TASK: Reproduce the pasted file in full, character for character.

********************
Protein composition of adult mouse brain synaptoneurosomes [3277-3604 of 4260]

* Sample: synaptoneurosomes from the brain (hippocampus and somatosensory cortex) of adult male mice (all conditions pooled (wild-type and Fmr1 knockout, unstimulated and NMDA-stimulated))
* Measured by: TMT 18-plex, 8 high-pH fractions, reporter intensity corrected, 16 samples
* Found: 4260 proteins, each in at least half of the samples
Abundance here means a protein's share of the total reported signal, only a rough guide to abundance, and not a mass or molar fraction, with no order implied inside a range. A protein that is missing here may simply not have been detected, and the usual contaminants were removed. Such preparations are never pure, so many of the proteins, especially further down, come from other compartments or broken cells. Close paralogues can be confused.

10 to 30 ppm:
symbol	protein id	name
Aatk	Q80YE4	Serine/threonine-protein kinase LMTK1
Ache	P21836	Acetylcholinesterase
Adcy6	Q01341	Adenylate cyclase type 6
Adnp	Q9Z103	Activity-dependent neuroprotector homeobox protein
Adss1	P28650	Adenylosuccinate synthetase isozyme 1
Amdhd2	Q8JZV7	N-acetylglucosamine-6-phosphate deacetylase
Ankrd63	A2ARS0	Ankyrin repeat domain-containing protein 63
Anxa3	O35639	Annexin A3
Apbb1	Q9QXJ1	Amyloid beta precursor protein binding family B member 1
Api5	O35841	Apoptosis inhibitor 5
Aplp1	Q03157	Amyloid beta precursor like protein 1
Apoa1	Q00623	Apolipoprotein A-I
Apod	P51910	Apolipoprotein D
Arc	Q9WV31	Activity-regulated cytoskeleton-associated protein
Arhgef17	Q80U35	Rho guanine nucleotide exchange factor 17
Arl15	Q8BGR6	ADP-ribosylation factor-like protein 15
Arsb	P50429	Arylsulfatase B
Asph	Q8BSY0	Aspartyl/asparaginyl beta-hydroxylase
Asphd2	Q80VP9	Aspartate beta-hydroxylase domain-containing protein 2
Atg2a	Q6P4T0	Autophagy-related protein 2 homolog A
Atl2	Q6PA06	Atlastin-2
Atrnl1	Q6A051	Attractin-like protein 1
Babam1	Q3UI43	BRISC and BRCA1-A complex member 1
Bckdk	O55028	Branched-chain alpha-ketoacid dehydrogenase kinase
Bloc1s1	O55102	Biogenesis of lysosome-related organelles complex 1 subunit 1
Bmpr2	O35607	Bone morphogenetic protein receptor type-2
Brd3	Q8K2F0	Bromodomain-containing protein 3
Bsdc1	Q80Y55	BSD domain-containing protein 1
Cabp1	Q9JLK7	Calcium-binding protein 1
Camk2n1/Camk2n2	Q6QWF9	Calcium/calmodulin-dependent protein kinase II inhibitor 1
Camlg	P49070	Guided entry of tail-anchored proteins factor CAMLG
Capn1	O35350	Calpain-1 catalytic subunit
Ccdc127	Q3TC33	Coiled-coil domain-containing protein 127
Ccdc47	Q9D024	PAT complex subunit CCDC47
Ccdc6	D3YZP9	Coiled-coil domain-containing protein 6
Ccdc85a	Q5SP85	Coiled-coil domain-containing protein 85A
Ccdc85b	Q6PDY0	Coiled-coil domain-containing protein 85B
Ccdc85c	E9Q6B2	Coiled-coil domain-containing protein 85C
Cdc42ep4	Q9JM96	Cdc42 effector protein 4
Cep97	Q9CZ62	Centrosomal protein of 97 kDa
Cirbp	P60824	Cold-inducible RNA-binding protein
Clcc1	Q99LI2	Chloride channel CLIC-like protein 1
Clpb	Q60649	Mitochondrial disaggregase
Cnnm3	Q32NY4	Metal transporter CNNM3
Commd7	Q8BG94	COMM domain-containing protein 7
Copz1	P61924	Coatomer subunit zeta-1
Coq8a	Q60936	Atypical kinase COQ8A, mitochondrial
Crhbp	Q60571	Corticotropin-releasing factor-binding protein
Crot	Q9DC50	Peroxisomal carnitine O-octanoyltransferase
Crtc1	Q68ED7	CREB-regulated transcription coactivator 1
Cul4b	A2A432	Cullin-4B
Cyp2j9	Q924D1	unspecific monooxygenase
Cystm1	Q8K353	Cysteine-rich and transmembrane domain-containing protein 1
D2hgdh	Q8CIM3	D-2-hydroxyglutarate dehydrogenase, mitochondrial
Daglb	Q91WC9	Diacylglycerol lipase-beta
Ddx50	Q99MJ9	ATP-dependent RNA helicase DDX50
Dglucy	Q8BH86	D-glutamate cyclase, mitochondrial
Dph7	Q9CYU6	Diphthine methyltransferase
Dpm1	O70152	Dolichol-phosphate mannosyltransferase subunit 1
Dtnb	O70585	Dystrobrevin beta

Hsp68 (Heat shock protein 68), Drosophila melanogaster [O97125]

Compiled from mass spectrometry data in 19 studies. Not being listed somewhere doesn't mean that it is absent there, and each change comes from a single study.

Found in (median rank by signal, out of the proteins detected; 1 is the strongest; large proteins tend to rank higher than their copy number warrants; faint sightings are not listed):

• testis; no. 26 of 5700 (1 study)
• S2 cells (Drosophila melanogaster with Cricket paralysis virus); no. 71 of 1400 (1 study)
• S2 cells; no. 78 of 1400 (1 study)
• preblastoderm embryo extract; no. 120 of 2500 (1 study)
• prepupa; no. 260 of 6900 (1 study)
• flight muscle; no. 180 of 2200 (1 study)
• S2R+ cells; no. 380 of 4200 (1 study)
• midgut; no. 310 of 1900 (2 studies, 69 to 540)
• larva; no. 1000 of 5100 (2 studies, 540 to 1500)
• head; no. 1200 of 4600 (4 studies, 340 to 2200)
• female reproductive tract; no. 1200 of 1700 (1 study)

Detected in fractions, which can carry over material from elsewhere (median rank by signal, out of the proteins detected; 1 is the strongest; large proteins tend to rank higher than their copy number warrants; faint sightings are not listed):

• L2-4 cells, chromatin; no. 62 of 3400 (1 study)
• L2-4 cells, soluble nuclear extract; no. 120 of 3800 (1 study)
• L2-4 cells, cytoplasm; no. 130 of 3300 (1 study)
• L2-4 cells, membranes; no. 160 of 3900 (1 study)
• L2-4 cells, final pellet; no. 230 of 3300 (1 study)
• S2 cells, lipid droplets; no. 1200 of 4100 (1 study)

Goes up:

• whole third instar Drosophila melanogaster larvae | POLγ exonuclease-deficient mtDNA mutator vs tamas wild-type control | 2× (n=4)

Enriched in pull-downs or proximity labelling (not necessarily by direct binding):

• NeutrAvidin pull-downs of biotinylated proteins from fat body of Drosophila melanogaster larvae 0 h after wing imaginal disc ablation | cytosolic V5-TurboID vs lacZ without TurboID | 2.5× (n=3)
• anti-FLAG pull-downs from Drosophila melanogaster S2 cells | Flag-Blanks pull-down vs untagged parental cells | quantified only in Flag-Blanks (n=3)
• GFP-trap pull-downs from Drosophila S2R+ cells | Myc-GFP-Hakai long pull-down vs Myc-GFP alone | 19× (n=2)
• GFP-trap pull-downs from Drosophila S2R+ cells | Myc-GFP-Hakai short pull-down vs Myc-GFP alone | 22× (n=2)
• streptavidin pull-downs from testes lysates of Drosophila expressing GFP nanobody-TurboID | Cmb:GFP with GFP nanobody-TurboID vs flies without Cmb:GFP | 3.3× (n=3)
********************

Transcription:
Protein composition of adult mouse brain synaptoneurosomes [3277-3604 of 4260]

* Sample: synaptoneurosomes from the brain (hippocampus and somatosensory cortex) of adult male mice (all conditions pooled (wild-type and Fmr1 knockout, unstimulated and NMDA-stimulated))
* Measured by: TMT 18-plex, 8 high-pH fractions, reporter intensity corrected, 16 samples
* Found: 4260 proteins, each in at least half of the samples
Abundance here means a protein's share of the total reported signal, only a rough guide to abundance, and not a mass or molar fraction, with no order implied inside a range. A protein that is missing here may simply not have been detected, and the usual contaminants were removed. Such preparations are never pure, so many of the proteins, especially further down, come from other compartments or broken cells. Close paralogues can be confused.

10 to 30 ppm:
symbol	protein id	name
Aatk	Q80YE4	Serine/threonine-protein kinase LMTK1
Ache	P21836	Acetylcholinesterase
Adcy6	Q01341	Adenylate cyclase type 6
Adnp	Q9Z103	Activity-dependent neuroprotector homeobox protein
Adss1	P28650	Adenylosuccinate synthetase isozyme 1
Amdhd2	Q8JZV7	N-acetylglucosamine-6-phosphate deacetylase
Ankrd63	A2ARS0	Ankyrin repeat domain-containing protein 63
Anxa3	O35639	Annexin A3
Apbb1	Q9QXJ1	Amyloid beta precursor protein binding family B member 1
Api5	O35841	Apoptosis inhibitor 5
Aplp1	Q03157	Amyloid beta precursor like protein 1
Apoa1	Q00623	Apolipoprotein A-I
Apod	P51910	Apolipoprotein D
Arc	Q9WV31	Activity-regulated cytoskeleton-associated protein
Arhgef17	Q80U35	Rho guanine nucleotide exchange factor 17
Arl15	Q8BGR6	ADP-ribosylation factor-like protein 15
Arsb	P50429	Arylsulfatase B
Asph	Q8BSY0	Aspartyl/asparaginyl beta-hydroxylase
Asphd2	Q80VP9	Aspartate beta-hydroxylase domain-containing protein 2
Atg2a	Q6P4T0	Autophagy-related protein 2 homolog A
Atl2	Q6PA06	Atlastin-2
Atrnl1	Q6A051	Attractin-like protein 1
Babam1	Q3UI43	BRISC and BRCA1-A complex member 1
Bckdk	O55028	Branched-chain alpha-ketoacid dehydrogenase kinase
Bloc1s1	O55102	Biogenesis of lysosome-related organelles complex 1 subunit 1
Bmpr2	O35607	Bone morphogenetic protein receptor type-2
Brd3	Q8K2F0	Bromodomain-containing protein 3
Bsdc1	Q80Y55	BSD domain-containing protein 1
Cabp1	Q9JLK7	Calcium-binding protein 1
Camk2n1/Camk2n2	Q6QWF9	Calcium/calmodulin-dependent protein kinase II inhibitor 1
Camlg	P49070	Guided entry of tail-anchored proteins factor CAMLG
Capn1	O35350	Calpain-1 catalytic subunit
Ccdc127	Q3TC33	Coiled-coil domain-containing protein 127
Ccdc47	Q9D024	PAT complex subunit CCDC47
Ccdc6	D3YZP9	Coiled-coil domain-containing protein 6
Ccdc85a	Q5SP85	Coiled-coil domain-containing protein 85A
Ccdc85b	Q6PDY0	Coiled-coil domain-containing protein 85B
Ccdc85c	E9Q6B2	Coiled-coil domain-containing protein 85C
Cdc42ep4	Q9JM96	Cdc42 effector protein 4
Cep97	Q9CZ62	Centrosomal protein of 97 kDa
Cirbp	P60824	Cold-inducible RNA-binding protein
Clcc1	Q99LI2	Chloride channel CLIC-like protein 1
Clpb	Q60649	Mitochondrial disaggregase
Cnnm3	Q32NY4	Metal transporter CNNM3
Commd7	Q8BG94	COMM domain-containing protein 7
Copz1	P61924	Coatomer subunit zeta-1
Coq8a	Q60936	Atypical kinase COQ8A, mitochondrial
Crhbp	Q60571	Corticotropin-releasing factor-binding protein
Crot	Q9DC50	Peroxisomal carnitine O-octanoyltransferase
Crtc1	Q68ED7	CREB-regulated transcription coactivator 1
Cul4b	A2A432	Cullin-4B
Cyp2j9	Q924D1	unspecific monooxygenase
Cystm1	Q8K353	Cysteine-rich and transmembrane domain-containing protein 1
D2hgdh	Q8CIM3	D-2-hydroxyglutarate dehydrogenase, mitochondrial
Daglb	Q91WC9	Diacylglycerol lipase-beta
Ddx50	Q99MJ9	ATP-dependent RNA helicase DDX50
Dglucy	Q8BH86	D-glutamate cyclase, mitochondrial
Dph7	Q9CYU6	Diphthine methyltransferase
Dpm1	O70152	Dolichol-phosphate mannosyltransferase subunit 1
Dtnb	O70585	Dystrobrevin beta

Hsp68 (Heat shock protein 68), Drosophila melanogaster [O97125]

Compiled from mass spectrometry data in 19 studies. Not being listed somewhere doesn't mean that it is absent there, and each change comes from a single study.

Found in (median rank by signal, out of the proteins detected; 1 is the strongest; large proteins tend to rank higher than their copy number warrants; faint sightings are not listed):

• testis; no. 26 of 5700 (1 study)
• S2 cells (Drosophila melanogaster with Cricket paralysis virus); no. 71 of 1400 (1 study)
• S2 cells; no. 78 of 1400 (1 study)
• preblastoderm embryo extract; no. 120 of 2500 (1 study)
• prepupa; no. 260 of 6900 (1 study)
• flight muscle; no. 180 of 2200 (1 study)
• S2R+ cells; no. 380 of 4200 (1 study)
• midgut; no. 310 of 1900 (2 studies, 69 to 540)
• larva; no. 1000 of 5100 (2 studies, 540 to 1500)
• head; no. 1200 of 4600 (4 studies, 340 to 2200)
• female reproductive tract; no. 1200 of 1700 (1 study)

Detected in fractions, which can carry over material from elsewhere (median rank by signal, out of the proteins detected; 1 is the strongest; large proteins tend to rank higher than their copy number warrants; faint sightings are not listed):

• L2-4 cells, chromatin; no. 62 of 3400 (1 study)
• L2-4 cells, soluble nuclear extract; no. 120 of 3800 (1 study)
• L2-4 cells, cytoplasm; no. 130 of 3300 (1 study)
• L2-4 cells, membranes; no. 160 of 3900 (1 study)
• L2-4 cells, final pellet; no. 230 of 3300 (1 study)
• S2 cells, lipid droplets; no. 1200 of 4100 (1 study)

Goes up:

• whole third instar Drosophila melanogaster larvae | POLγ exonuclease-deficient mtDNA mutator vs tamas wild-type control | 2× (n=4)

Enriched in pull-downs or proximity labelling (not necessarily by direct binding):

• NeutrAvidin pull-downs of biotinylated proteins from fat body of Drosophila melanogaster larvae 0 h after wing imaginal disc ablation | cytosolic V5-TurboID vs lacZ without TurboID | 2.5× (n=3)
• anti-FLAG pull-downs from Drosophila melanogaster S2 cells | Flag-Blanks pull-down vs untagged parental cells | quantified only in Flag-Blanks (n=3)
• GFP-trap pull-downs from Drosophila S2R+ cells | Myc-GFP-Hakai long pull-down vs Myc-GFP alone | 19× (n=2)
• GFP-trap pull-downs from Drosophila S2R+ cells | Myc-GFP-Hakai short pull-down vs Myc-GFP alone | 22× (n=2)
• streptavidin pull-downs from testes lysates of Drosophila expressing GFP nanobody-TurboID | Cmb:GFP with GFP nanobody-TurboID vs flies without Cmb:GFP | 3.3× (n=3)